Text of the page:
Like Herbie Hancock's 1995 album New Standard, Sequel features jazz treatments of pop and rock songs. The attractions of this approach - which Dutch outfit The Yuri Honing Trio has taken before, having previously covered tunes by Bjork, Greenday, The Police and Abba - are considerable: It's a way to appeal to people who wouldn't usually listen to jazz, and it injects a much needed transfusion of new blood into the jazz repertoire (let's face it, how many versions of "My Funny Valentine" do you have in your record collection?) The main disadvantage is that jazz versions of pop songs can often be asinine gimmicks - think of Wes Montgomery's Beatles covers.
For the most part, the band avoids the pitfalls associated with covering pop songs, mainly by choosing tunes that are sophisticated enough to withstand the transition to jazz and then interpretting them intelligently. Tracy Bonham's edgy "Mother Mother", for example, is the perfect vehicle for Joost Lijbaart's frantic drumming, and Blondie's "Denis" succeeds, believe it or not, due to the jaunty Latin treatment the trio gives it. The most successful of the covers is "Message in a Bottle", perhaps because the song's creators, The Police, were pop musicians with jazz backgrounds who infused some elements of the music into the original. The famous riff is taken by bassist Tony Overwater, who uses his instrument almost like a guitar at various points throughout the album, while tenor saxophonist Honing provides a beautiful, contemplative solo. In fact, the only pop cover which doesn't convince is "Do You Know Where You're Going To?": Even some particularly outlandish drum work from Lijbaart cannot obscure the fact that the sickly theme sounds as if it has escaped from the Pretty Woman soundtrack.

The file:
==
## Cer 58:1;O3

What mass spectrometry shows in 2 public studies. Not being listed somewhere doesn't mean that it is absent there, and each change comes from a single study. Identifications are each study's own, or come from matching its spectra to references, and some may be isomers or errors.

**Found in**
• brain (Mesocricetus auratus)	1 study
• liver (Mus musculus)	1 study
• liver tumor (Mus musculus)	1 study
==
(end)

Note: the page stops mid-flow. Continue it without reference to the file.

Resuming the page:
The album also includes three band originals, two of which are particularly good. Written by Honing, the low-key "Fritz" has a wonderfully quizzical theme, while "Mister Neil", which was composed by all three band members, is an evocative, Arabian-influenced track with an eerie bowed bass section by Overwater. The trio's decision to stick with its 'new standards' approach largely pays off this time, but, with original material this good, it would be nice to hear more of it than just three tracks' worth on the next release.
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Track Listing1.Fritz; 2.Do You Know Where You're Going To?; 3.Mother Mother; 4.The Ballad of Yasutani; 5.Killing Me Softly; 6.Denis; 7.Mister Neil; 8.Message in a Bottle; 9.Nothing Rhymes;
PersonnelYuri Honing - Tenor Saxophone; Tony Overwater - Bass; Joost Lijbaart -Drums